Thirty Years of Nonsense

I have always found the global warming debate weird. I am not a "denier" or "skeptic" in terms of viewpoint. I'm not even a "warmist" or "alarmist." I've been called all these things, but the truth is I just don't care. My view regarding global warming has always been very simple - the people who claim it is a serious threat act in such a bizarre way, I don't believe them.

Think about the Hollywood movies where an alien invasion is coming to earth Think about the movies where an asteroid is heading to Earth to doom us all. Think about the movies where the Earth's magnetic core is going to... I can't even pretend to follow the plot of those ones. The point is, think about how the scientists in those movies behave. Sure, they do "crazy" things, but they have this air of sincerity and absolute honesty which makes it clear the audience really should listen to them. They risk everything, with no possible benefit to themselves, to try to help humanity.

Now look at the global warming debate. It's filled with people who routinely refuse to do something even so simple as say, "Yeah, sorry, I was a bit unclear there." Getting even the simplest of errors corrected in the global warming debate is like pulling teeth. Time and time again, I've experienced a reaction where pointing out even the simplest of errors is met with the attitude of, "How dare you?!"

It's crazy. If you believed global warming is a serious threat we must all band together to combat, would you act like a political pundit aiming to score points, or would you act like Jeff Goldblum in Independence Day and risk every aspect of yourself to try to make people believe there was a genuine threat?

Your answer to that says everything. And now, with the 30th anniversary of the (in)famous testimony by James Hansen to the United States Congress in 1988, we get a perfect encapsulation of what that answer is. I'd like to discuss it.

Before I continue, I want to point out I am not a climate scientist. I am not any kind of scientist. I don't intend to claim I am some sort of expert. I don't need to be one though. The issues I want to discuss today don't require any sort of scientific training or expertise to understand. All they require is one be able to recognize the difference between the complete and unadulterated truth and bald-faced lies. It's not too hard.

Forinstance, consider this tweet by Zeke Hausfather:

His point is a climate scientist, James Hansen, made projections of the future back in 1988 which were inaccurate for reasons his critics weren't adequately accounting for. Notably, Hansen thought there would be certain economic changes which didn't happen. That's a fair point. A person's view of on how the Earth's climate reacts to human behavior shouldn't be judged based upon that person's failure to accurate predict what human behavior would be over the next 30 years.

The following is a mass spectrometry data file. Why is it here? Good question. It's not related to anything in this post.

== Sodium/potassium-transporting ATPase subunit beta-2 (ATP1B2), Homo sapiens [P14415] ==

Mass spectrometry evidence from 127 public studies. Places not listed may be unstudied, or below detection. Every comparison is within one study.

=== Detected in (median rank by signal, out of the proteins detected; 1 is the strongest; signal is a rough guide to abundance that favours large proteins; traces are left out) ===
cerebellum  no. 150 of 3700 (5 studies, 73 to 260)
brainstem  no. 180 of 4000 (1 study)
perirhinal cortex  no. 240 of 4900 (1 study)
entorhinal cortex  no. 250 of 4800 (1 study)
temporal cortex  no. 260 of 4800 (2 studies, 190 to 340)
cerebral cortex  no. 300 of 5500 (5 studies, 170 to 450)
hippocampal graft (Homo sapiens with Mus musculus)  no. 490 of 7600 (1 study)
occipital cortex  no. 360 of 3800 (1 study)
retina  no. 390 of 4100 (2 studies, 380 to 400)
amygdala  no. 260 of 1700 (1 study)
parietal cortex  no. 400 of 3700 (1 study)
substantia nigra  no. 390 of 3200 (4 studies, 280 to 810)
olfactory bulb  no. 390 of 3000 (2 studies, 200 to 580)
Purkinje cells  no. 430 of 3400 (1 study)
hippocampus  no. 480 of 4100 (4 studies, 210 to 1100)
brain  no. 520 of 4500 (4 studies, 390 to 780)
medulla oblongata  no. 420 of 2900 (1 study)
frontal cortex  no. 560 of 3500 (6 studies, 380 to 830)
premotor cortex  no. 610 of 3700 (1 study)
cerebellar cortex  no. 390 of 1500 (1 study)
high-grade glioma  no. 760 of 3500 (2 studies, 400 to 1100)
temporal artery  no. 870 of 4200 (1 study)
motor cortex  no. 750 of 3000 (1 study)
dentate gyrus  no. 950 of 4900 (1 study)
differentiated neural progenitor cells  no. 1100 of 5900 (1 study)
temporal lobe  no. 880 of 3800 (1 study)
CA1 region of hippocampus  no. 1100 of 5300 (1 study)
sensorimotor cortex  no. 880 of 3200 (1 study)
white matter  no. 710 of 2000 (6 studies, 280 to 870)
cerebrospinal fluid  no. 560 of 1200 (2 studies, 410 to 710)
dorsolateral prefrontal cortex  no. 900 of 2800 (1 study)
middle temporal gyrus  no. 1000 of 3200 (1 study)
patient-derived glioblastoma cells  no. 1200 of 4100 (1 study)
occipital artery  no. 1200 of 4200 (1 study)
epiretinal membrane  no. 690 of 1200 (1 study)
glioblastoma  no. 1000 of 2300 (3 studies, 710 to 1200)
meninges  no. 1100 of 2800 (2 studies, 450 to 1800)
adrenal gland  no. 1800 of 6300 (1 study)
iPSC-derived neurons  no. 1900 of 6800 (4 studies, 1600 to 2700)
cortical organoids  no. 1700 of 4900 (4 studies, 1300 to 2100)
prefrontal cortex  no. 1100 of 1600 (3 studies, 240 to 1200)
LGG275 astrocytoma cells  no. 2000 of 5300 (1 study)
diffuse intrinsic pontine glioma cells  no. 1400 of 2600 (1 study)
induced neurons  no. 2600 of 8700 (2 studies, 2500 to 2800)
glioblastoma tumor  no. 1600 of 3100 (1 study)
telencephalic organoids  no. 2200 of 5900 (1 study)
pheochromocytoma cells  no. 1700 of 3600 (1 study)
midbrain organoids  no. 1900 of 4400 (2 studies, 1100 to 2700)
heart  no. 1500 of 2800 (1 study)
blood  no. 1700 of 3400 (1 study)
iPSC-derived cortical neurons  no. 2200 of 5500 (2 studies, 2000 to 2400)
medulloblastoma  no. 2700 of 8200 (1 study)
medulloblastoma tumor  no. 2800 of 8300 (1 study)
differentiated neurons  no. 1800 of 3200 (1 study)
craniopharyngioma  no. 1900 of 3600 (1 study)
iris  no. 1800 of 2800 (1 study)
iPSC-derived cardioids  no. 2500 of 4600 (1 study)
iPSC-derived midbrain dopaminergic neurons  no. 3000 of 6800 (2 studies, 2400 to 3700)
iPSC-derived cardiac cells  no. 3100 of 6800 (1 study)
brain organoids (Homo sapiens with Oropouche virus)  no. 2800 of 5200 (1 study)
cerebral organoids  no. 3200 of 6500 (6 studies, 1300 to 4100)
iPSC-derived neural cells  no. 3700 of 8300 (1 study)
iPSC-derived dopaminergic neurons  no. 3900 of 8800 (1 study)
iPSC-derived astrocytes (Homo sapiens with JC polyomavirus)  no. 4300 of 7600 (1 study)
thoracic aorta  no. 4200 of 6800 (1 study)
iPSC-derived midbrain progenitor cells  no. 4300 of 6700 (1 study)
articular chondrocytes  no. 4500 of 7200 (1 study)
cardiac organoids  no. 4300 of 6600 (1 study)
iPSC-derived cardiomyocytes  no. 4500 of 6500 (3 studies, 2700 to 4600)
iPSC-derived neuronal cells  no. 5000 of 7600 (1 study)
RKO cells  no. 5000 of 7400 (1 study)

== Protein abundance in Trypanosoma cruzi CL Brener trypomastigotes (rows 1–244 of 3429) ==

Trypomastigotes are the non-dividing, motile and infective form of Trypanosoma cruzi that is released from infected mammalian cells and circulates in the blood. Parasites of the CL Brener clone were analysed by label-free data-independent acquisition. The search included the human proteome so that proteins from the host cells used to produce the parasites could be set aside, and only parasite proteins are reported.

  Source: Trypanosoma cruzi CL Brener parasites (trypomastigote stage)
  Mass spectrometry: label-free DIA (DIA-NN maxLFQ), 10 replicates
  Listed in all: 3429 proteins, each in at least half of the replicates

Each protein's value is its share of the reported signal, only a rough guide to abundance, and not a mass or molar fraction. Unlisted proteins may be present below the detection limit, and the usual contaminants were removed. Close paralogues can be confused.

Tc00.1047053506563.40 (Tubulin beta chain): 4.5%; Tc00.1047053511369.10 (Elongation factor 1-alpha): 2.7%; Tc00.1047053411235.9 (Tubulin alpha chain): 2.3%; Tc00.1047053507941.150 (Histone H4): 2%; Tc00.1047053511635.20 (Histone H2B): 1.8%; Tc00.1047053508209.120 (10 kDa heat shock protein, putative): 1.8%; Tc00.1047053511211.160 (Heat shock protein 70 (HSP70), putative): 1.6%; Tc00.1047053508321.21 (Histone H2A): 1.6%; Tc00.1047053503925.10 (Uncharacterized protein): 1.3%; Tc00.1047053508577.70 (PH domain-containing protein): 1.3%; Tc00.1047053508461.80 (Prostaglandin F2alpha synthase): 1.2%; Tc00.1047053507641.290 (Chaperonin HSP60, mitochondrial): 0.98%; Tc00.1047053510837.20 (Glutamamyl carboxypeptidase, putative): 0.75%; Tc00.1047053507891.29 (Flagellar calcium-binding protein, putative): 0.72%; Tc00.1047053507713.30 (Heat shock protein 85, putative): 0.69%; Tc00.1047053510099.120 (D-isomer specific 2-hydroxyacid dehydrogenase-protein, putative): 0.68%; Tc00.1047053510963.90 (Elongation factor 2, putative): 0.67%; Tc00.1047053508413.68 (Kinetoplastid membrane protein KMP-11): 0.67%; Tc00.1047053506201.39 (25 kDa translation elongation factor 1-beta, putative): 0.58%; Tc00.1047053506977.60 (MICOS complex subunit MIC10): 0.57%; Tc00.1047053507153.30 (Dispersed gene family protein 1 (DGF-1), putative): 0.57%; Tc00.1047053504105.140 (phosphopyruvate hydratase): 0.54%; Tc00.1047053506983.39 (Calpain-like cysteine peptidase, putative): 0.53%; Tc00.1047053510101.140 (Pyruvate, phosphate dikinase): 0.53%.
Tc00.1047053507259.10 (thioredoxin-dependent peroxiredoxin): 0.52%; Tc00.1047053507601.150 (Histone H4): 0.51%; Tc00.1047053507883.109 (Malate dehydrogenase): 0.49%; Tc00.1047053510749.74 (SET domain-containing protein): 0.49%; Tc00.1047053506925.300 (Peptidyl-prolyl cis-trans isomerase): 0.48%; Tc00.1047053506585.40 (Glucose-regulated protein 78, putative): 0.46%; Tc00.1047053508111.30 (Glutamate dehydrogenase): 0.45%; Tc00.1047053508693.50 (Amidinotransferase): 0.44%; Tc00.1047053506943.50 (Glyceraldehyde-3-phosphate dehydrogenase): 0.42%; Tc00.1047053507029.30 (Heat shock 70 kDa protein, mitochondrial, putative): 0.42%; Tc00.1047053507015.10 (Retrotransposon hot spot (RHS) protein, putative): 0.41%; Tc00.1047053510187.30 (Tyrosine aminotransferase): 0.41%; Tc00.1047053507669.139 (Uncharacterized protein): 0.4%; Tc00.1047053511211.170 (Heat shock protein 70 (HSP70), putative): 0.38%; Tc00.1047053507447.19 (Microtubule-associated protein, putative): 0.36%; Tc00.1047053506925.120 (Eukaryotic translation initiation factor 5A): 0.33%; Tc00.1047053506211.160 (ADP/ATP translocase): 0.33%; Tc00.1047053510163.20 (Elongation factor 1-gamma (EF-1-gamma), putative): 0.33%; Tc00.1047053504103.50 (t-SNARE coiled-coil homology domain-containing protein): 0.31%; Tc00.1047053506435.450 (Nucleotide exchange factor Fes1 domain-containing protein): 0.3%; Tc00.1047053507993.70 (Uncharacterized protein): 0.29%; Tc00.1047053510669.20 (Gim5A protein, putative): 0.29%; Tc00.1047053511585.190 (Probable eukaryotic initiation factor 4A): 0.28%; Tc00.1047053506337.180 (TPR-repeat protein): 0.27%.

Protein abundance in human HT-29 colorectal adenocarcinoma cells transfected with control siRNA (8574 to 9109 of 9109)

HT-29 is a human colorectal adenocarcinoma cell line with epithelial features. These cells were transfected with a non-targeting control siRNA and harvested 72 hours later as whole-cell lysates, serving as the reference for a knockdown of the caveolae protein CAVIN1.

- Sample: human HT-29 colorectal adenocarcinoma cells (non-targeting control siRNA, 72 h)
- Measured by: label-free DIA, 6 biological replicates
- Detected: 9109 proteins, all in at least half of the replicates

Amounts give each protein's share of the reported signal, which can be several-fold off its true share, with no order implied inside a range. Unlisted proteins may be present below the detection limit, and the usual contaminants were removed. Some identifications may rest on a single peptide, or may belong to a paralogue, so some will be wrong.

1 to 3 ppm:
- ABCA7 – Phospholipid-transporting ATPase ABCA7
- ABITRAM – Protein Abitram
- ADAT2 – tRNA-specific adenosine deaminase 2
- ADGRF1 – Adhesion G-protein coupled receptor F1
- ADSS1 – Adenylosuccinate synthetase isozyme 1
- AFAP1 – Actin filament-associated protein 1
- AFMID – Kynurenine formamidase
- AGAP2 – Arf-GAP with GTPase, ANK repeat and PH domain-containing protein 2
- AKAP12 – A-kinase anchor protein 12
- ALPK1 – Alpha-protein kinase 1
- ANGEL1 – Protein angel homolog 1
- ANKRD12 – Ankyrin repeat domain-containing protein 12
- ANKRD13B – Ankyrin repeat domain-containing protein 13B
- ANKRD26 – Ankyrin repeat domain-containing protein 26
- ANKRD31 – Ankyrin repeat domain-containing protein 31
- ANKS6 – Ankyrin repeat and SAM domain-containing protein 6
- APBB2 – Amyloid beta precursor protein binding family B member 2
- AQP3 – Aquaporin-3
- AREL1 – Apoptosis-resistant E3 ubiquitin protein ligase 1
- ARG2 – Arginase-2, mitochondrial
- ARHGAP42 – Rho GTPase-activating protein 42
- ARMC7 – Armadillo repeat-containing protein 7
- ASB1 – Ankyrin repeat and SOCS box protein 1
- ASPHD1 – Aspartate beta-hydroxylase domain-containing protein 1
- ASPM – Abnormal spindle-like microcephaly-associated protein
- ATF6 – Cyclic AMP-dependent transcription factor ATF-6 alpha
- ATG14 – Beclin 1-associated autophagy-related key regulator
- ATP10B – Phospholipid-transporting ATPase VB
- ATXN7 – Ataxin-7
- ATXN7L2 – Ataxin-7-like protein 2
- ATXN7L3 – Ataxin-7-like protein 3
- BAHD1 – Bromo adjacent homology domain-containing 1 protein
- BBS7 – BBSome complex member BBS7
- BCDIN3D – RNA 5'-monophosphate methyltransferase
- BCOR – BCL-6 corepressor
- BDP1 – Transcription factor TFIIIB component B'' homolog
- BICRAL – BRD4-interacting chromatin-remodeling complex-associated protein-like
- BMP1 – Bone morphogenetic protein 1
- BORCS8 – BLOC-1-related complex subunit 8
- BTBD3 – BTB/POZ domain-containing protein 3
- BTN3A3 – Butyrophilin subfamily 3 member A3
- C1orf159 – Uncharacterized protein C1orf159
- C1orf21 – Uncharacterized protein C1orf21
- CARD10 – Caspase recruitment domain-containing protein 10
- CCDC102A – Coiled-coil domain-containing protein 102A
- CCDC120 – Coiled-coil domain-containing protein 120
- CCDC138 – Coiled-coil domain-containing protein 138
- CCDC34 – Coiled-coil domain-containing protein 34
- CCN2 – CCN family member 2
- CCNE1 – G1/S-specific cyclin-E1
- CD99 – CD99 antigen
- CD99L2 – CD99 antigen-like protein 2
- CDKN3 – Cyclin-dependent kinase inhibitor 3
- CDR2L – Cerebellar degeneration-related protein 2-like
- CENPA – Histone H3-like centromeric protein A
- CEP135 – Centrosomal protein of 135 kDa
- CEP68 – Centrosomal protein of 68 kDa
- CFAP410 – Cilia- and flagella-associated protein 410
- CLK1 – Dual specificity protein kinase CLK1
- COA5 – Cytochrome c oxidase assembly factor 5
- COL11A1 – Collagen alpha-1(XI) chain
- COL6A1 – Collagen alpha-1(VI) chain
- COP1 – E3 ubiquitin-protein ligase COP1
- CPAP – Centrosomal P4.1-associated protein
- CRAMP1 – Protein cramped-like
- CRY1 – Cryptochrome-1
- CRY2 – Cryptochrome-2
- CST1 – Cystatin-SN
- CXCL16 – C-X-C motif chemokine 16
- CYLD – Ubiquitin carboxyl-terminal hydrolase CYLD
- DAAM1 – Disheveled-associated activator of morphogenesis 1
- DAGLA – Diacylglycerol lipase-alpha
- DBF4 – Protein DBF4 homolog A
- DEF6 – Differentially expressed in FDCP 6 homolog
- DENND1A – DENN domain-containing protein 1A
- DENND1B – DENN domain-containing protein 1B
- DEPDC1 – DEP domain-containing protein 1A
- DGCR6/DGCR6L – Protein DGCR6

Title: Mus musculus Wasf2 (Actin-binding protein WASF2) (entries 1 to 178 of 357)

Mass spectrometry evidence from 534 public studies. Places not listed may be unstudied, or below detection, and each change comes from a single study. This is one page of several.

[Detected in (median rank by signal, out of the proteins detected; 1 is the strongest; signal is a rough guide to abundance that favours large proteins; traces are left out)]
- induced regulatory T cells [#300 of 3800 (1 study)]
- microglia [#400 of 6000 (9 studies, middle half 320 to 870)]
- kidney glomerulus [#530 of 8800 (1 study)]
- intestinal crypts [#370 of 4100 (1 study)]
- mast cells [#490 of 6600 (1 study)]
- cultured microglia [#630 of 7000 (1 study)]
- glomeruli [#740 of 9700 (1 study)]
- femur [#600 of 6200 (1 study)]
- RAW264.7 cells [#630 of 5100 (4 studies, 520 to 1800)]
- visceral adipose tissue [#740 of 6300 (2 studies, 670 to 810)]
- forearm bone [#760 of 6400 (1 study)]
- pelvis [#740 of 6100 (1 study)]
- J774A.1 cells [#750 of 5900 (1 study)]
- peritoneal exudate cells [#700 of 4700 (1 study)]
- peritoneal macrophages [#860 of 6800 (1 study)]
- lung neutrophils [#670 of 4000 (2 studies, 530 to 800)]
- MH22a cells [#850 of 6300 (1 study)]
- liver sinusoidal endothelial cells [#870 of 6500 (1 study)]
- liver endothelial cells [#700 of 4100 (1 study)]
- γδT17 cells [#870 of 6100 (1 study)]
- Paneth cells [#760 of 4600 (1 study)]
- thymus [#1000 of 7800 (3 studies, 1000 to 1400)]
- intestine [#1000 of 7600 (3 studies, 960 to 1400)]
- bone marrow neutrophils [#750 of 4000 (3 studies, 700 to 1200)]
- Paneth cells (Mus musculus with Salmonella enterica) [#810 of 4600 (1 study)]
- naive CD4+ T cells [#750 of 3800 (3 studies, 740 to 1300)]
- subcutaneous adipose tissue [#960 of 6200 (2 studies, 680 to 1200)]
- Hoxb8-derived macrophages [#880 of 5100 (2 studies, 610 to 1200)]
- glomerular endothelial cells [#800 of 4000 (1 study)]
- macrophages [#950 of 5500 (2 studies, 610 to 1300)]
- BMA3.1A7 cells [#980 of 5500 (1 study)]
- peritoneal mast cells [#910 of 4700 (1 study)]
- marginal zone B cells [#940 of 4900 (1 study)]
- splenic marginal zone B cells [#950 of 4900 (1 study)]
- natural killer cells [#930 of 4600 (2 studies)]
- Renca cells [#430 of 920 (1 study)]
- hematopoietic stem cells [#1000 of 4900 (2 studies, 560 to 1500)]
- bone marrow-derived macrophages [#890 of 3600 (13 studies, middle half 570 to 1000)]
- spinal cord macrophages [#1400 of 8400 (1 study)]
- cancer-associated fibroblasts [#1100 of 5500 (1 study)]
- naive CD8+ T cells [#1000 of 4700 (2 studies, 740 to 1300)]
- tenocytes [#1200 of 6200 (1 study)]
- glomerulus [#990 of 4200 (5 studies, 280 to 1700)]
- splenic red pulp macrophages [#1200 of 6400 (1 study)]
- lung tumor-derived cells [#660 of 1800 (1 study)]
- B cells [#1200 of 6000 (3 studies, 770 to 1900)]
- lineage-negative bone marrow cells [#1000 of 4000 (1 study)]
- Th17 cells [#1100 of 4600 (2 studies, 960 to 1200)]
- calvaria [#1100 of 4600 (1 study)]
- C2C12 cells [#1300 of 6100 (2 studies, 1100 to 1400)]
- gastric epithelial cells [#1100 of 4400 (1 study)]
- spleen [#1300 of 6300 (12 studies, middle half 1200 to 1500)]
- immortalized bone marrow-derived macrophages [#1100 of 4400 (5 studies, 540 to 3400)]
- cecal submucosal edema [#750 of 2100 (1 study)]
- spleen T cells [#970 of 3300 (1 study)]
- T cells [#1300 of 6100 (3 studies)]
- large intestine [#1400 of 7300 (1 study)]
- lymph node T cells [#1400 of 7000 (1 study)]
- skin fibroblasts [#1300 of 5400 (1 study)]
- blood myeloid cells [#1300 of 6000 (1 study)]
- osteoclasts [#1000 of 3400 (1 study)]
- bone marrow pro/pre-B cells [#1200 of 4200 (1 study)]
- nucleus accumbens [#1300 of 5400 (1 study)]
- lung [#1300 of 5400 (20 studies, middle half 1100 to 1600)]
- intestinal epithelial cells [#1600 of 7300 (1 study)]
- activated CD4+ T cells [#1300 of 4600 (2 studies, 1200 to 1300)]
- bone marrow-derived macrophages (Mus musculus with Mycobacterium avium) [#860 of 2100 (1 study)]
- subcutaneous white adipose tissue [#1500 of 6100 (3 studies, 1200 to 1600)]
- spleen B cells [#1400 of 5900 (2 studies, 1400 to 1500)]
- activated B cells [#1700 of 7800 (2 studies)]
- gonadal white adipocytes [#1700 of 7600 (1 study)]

Things begin to go downhill after that tweet though. For instance, consider what Zeke says three tweets later:

The problem with this tweet is Zeke doesn't bother to inform readers that he's no longer considering Hansen's actual model. What Zeke is doing is re-analyzing Hansen's results to come up with new metrics he can use to judge the model. This might be fine, but it's the sort of thing a person ought to be clear about. Instead, Zeke then says:

Now, any curious reader would naturally wonder, "Why is Zeke talking about what Hansen's model could have projected from 1958 to 2018 when the model was made/used in 1988?" Zeke doesn't offer an answer. In fact, he doesn't even bother to refer to the issue, not even obliquely.

Zeke tells people we shouldn't judge Hansen's model by what he guessed would happen in the future because Hansen had to try to predict things about human behavior which he couldn't possibly hope to predict, but then, Zeke silently changes the the topic. Instead of looking at what Hansen's model might say about the future (as of 1988), Zeke says we ought to look at what Hansen's model says would happen from 1958 to 2018. That's a huge change in topic, one Zeke not only fails to discuss but completely glosses over.

Is it possible Zeke doesn't understand the difference between judging a person's projections about the future on what happens in the future and judging those projections on what happened in the past? No. That'd be stupid. Zeke clearly knows better than that. He knows fully well that including 30 years of what a model says about what has already happened along with 30 years of what will happen is misleading. He does it anyway.

Similarly, Zeke knows fully well how misleading he is being when he tweets:

The image he tweets is from an article by climate scientist Gavin Schmidt which claims: